Betting Sites That Accept PayPal
PayPal has become a mainstream payment system that many of us use as our go to online payment method. The level of protection it offers purchasers means many of us trust PayPal more than other standard online payment gateways. Another benefit is not needing to remember long card numbers or data for multiple cards as you can save them all in PayPal and then only need to remember one (secure!) password. That’s particularly useful for us given how many new sites we sign up for – we would quickly tire of typing in that long 16 digit card number every single time we want to try out a new bookie.
It’s no surprise that lots of punters like to use PayPal to deposit into their online wallets. Given its now 2020 most of the well known bookies have adapted and allow the use of PayPal as a deposit method.
While most of us will be able to use PayPal it is worth baring in mind that it isn’t some sort of a loophole for people not holding UK bank cards, so if you are in North America or another region where online gambling is illegal you won’t be able to deposit. PayPal actually has online betting sites demonstrate that they are able to put reasonable measures in place to block traffic from countries that have banned online gambling.
Given the rigorous process required for gambling sites to be so much as allowed to offer PayPal to its customers, you can be fairly certain that if a bookie is offering PayPal as a depositing method then they are legit. In fact, any UK gambling website that allows PayPal betting will hold a hold a gambling license granted by the UK Gambling Commission. That means they’re legally required to conduct all gambling operations in a fair and open way.
The History of PayPal
PayPal has a long and distinguished history – established in 1998 it has thrived since the dot-com boom! Established back in 1998 in the tech-hub of Silicon Valley, its vision was to create a universal mode of payment for people all over the world, free from exorbitant fees and government controls. PayPal became very popular very quickly, especially when it started its partnership with eBay. In just 15 months, it acquired a million users. By 2002 it was the preferred payment method by eBay users, as it became more popular than the in-house payment method offered. eBay realised the futility of competing with PayPal and instead bought the company for $1.4 billion, afterwards integrating PayPal in its own services. Initially, PayPal’s popularity made it an attractive target for hackers, which led to PayPal responding with beefed up security measures, to the point where now it’s considered as secure online as any bank or debit card. Now, PayPal 267 million active customer accounts in over 200 countries and accepts 25 currencies.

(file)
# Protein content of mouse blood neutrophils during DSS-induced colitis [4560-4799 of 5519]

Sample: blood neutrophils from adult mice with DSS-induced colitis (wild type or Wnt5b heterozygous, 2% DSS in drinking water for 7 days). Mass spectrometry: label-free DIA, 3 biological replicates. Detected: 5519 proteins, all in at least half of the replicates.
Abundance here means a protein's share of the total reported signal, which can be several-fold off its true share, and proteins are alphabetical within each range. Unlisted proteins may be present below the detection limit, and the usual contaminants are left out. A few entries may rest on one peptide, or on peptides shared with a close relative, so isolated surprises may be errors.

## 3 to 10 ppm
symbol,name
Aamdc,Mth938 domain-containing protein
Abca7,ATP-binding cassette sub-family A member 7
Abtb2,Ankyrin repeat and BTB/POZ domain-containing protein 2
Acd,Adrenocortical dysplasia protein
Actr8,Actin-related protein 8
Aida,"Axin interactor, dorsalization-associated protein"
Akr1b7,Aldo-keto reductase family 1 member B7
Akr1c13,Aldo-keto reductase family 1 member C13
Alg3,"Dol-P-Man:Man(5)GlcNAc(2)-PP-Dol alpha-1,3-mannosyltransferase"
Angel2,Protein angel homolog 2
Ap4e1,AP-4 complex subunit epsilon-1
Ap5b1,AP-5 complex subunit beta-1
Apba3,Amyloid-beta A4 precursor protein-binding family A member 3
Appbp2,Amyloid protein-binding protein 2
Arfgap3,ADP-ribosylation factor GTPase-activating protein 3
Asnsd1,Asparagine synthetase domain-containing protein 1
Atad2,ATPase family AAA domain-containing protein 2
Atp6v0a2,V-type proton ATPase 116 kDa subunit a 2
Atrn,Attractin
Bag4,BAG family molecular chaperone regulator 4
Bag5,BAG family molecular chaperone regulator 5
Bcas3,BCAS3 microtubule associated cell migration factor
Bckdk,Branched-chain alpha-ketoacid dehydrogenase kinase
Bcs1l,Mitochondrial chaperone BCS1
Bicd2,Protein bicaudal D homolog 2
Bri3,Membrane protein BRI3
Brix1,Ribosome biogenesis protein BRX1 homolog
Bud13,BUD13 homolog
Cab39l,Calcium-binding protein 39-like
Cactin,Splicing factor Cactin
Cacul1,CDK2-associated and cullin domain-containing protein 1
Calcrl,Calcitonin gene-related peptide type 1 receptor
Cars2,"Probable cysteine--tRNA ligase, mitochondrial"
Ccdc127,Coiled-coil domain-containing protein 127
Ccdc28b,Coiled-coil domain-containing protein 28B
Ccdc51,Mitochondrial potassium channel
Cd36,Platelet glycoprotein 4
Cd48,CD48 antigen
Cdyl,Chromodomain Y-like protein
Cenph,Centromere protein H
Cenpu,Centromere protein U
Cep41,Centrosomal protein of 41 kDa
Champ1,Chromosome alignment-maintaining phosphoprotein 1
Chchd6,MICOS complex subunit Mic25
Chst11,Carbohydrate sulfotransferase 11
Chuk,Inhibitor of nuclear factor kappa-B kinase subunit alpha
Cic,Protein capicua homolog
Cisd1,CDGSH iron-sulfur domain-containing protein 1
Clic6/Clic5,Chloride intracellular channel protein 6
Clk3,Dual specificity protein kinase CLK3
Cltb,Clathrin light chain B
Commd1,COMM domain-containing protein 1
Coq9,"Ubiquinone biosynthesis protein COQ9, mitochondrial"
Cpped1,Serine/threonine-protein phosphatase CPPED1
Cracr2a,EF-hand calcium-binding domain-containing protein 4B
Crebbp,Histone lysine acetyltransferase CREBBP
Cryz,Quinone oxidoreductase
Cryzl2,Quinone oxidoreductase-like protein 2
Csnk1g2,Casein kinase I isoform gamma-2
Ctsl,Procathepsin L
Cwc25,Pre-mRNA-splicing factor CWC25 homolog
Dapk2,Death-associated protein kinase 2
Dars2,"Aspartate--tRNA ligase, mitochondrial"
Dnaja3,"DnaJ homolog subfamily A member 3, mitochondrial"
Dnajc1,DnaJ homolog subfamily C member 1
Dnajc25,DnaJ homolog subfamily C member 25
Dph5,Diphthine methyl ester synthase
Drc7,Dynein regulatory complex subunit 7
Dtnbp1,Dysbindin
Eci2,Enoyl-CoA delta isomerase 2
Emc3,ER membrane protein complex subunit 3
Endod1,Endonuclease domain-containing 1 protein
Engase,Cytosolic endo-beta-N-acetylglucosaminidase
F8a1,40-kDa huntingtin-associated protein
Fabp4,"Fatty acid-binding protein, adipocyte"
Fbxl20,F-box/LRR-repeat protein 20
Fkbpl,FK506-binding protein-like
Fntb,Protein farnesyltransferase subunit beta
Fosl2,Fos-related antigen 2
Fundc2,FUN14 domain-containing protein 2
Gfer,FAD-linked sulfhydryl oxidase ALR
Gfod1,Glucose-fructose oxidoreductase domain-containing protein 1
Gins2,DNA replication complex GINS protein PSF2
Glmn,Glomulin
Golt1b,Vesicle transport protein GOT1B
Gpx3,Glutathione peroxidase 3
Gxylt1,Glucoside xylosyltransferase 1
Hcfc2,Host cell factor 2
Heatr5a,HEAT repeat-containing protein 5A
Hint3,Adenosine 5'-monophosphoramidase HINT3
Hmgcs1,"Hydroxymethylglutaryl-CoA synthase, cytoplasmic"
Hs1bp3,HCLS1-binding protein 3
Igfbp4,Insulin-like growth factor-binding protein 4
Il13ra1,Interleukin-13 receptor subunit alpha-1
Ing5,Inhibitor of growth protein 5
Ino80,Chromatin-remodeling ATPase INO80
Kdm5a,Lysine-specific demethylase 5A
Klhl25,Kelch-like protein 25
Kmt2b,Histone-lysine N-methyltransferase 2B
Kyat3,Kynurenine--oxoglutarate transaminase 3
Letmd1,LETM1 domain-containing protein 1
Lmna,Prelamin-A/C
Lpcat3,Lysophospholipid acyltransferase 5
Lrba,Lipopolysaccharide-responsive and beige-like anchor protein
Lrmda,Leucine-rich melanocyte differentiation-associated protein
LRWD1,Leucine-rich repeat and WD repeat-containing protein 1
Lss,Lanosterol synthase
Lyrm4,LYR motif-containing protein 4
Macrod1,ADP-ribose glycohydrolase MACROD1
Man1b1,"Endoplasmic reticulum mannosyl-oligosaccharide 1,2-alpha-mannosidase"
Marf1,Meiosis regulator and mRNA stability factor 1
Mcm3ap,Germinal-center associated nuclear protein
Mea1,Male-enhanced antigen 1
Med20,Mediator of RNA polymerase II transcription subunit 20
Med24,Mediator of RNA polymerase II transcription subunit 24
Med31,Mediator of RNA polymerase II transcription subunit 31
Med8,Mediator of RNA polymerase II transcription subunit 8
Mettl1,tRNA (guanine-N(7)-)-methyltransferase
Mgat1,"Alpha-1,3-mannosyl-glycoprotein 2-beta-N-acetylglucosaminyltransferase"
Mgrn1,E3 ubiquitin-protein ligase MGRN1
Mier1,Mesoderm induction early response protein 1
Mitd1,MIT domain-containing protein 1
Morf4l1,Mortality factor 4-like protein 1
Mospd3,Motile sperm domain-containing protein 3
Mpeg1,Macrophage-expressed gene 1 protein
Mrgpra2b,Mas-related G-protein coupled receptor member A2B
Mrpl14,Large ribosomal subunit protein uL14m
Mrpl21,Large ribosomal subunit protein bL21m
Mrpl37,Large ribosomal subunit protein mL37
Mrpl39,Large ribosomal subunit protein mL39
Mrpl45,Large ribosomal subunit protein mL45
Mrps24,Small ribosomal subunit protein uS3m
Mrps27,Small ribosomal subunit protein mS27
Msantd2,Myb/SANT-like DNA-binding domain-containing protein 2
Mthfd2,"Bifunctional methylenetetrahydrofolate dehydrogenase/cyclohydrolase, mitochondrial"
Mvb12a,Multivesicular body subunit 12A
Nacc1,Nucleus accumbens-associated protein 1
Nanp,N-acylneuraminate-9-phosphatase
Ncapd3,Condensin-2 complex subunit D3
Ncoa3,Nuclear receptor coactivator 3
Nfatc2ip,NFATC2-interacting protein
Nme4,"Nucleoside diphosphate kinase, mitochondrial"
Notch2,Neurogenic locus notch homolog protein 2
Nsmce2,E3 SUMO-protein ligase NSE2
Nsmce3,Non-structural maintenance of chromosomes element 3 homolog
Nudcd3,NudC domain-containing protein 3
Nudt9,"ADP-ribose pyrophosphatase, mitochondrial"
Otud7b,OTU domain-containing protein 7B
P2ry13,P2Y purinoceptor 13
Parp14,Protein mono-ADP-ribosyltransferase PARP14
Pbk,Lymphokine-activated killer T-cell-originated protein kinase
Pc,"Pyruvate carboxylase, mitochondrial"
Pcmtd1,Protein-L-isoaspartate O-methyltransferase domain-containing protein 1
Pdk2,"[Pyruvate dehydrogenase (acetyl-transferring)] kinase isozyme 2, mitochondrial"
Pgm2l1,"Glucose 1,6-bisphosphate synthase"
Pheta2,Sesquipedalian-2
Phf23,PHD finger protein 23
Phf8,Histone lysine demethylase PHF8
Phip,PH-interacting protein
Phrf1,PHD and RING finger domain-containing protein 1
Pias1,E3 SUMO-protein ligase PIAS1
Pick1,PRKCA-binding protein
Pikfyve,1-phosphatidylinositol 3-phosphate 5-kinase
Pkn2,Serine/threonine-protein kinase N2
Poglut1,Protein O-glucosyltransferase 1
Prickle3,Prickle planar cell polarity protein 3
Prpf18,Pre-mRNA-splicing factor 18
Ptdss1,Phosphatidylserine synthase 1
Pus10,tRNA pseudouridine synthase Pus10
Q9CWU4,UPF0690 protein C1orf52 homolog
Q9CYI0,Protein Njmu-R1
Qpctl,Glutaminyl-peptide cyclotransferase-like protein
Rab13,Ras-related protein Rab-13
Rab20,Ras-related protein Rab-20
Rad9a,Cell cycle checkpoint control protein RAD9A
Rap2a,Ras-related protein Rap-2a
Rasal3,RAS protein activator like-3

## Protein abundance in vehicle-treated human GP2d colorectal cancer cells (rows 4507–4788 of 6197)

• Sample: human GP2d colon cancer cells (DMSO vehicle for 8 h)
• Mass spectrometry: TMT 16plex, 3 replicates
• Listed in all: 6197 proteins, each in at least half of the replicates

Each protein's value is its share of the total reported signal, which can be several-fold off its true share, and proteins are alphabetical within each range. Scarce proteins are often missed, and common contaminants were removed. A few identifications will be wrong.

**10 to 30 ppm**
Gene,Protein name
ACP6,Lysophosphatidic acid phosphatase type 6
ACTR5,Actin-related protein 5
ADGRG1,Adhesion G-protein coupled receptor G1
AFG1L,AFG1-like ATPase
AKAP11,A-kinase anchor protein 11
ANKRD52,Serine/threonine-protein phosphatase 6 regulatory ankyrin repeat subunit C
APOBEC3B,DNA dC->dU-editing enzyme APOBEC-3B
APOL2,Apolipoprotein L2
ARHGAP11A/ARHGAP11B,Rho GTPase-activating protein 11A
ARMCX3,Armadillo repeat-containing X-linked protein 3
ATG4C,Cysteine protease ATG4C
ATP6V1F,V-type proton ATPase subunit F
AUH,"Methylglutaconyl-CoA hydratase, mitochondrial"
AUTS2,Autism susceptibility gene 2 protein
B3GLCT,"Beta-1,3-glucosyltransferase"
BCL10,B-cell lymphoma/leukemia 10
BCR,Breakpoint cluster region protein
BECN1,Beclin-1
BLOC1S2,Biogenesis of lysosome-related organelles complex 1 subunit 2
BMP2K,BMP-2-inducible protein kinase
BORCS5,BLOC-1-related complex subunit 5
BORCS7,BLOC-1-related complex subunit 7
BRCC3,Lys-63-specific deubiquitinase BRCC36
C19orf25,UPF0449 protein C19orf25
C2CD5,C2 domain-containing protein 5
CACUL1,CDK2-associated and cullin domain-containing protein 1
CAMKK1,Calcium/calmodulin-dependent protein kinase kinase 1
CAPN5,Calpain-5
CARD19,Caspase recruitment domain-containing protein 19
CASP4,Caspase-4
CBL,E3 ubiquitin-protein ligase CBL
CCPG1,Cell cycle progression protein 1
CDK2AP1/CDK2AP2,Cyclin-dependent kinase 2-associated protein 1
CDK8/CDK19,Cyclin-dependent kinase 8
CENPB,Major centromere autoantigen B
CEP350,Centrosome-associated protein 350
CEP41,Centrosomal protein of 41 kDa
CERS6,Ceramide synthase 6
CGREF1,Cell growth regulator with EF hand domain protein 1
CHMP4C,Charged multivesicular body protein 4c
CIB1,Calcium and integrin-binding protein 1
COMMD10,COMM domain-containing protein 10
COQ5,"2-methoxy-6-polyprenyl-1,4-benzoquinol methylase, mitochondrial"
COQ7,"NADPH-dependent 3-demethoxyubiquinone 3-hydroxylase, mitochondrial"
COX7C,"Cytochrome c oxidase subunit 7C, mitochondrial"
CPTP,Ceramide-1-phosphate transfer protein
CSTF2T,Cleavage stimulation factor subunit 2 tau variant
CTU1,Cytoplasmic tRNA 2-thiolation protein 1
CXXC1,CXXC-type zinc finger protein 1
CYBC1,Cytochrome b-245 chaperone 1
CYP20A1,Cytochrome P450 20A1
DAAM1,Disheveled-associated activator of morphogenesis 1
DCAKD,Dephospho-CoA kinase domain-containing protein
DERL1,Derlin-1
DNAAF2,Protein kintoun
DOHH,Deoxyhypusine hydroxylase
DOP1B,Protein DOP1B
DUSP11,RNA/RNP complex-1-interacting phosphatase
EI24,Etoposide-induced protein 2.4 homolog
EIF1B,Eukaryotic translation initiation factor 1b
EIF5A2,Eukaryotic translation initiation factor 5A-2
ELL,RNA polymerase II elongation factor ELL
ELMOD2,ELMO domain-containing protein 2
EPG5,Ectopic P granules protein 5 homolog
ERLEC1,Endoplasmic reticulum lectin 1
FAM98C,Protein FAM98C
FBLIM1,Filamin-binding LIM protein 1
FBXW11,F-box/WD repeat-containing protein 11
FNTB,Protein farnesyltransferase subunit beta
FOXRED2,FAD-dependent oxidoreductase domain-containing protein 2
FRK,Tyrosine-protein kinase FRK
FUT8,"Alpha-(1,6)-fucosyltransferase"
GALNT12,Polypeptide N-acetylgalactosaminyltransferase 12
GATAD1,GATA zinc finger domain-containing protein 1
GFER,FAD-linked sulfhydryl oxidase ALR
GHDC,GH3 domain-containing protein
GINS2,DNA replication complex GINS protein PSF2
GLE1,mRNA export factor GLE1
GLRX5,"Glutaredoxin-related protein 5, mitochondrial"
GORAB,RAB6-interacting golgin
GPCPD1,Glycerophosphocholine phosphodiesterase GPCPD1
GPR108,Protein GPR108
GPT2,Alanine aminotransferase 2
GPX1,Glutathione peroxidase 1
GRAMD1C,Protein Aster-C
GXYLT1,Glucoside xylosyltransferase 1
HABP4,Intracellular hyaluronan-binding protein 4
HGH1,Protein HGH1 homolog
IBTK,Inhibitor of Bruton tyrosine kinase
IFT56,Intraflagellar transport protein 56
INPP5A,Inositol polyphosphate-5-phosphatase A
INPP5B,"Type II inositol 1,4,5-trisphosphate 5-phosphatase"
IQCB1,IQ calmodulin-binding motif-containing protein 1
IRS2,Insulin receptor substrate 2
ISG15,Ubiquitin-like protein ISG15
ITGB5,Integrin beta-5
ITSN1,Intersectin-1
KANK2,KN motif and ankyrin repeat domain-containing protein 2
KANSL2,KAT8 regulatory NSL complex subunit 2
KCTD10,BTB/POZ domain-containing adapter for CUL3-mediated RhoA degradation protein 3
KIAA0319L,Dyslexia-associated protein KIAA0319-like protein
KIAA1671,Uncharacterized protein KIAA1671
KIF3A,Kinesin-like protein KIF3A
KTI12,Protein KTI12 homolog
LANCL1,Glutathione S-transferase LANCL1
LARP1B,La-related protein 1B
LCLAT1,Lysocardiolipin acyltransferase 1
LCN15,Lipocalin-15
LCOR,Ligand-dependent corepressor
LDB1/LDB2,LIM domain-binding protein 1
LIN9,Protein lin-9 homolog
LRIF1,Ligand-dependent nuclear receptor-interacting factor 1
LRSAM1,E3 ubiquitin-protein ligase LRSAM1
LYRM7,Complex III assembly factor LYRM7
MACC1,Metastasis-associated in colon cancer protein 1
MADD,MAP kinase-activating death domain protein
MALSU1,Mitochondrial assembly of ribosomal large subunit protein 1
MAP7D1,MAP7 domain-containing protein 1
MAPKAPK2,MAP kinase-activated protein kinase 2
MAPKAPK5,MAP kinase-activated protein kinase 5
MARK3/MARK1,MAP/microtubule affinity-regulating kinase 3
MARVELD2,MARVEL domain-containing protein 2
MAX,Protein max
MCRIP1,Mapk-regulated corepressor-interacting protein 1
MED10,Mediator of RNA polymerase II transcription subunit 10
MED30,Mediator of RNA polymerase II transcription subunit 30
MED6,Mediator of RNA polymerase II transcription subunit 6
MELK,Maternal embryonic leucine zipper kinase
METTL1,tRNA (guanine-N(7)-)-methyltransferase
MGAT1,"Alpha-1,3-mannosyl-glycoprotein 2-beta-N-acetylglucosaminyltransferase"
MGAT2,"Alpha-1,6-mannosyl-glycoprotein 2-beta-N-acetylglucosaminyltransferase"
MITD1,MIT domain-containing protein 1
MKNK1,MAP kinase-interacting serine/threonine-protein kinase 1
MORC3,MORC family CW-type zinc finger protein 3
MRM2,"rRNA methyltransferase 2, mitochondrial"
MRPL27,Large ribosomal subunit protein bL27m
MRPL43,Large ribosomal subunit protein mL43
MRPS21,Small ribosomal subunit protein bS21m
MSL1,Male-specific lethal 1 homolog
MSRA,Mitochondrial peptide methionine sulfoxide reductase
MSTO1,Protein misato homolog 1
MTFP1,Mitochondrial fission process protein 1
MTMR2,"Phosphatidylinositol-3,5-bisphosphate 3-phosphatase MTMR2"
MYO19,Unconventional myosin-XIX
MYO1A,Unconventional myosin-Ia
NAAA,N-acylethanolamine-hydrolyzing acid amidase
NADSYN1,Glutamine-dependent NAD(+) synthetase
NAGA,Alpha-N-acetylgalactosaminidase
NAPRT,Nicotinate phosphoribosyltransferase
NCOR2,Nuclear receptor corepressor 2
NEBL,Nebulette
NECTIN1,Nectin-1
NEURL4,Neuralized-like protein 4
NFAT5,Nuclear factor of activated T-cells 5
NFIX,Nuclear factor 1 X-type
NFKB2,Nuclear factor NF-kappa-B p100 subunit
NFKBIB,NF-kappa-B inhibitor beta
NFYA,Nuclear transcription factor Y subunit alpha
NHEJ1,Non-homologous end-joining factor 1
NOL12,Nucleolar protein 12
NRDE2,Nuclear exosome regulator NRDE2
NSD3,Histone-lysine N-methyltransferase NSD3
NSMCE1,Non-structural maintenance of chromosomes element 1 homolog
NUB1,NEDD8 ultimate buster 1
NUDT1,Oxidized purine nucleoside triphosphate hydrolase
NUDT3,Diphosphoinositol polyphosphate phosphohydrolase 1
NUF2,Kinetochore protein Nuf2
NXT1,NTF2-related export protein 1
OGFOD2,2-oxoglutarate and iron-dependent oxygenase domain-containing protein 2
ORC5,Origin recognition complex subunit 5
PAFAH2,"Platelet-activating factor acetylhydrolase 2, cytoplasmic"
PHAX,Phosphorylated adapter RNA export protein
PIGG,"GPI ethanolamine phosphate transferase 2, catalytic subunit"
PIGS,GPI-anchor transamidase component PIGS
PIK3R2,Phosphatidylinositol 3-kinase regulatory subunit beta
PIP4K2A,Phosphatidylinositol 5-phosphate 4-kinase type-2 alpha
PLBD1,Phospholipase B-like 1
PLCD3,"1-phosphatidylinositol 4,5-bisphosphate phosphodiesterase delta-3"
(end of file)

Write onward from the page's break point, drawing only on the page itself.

When Not to Use PayPal
We don’t recommend using PayPal if you are charged a fee for depositing or withdrawing. The fee could be charged by PayPal or by the betting operator. After a strenuous bit of research I haven’t been able to find any operator charging a fee for PayPal which could be a benefit if you are used to using NETELLER or Skrill that do have fees.
Bare in mind there are fees for international currency conversion, so if your account currency is pounds and you deposit, play and withdraw in Euros you will be subject to a fee. The fee structure varies on where the money is coming from, with charges from 0.4% to 2% – information that I found on this page.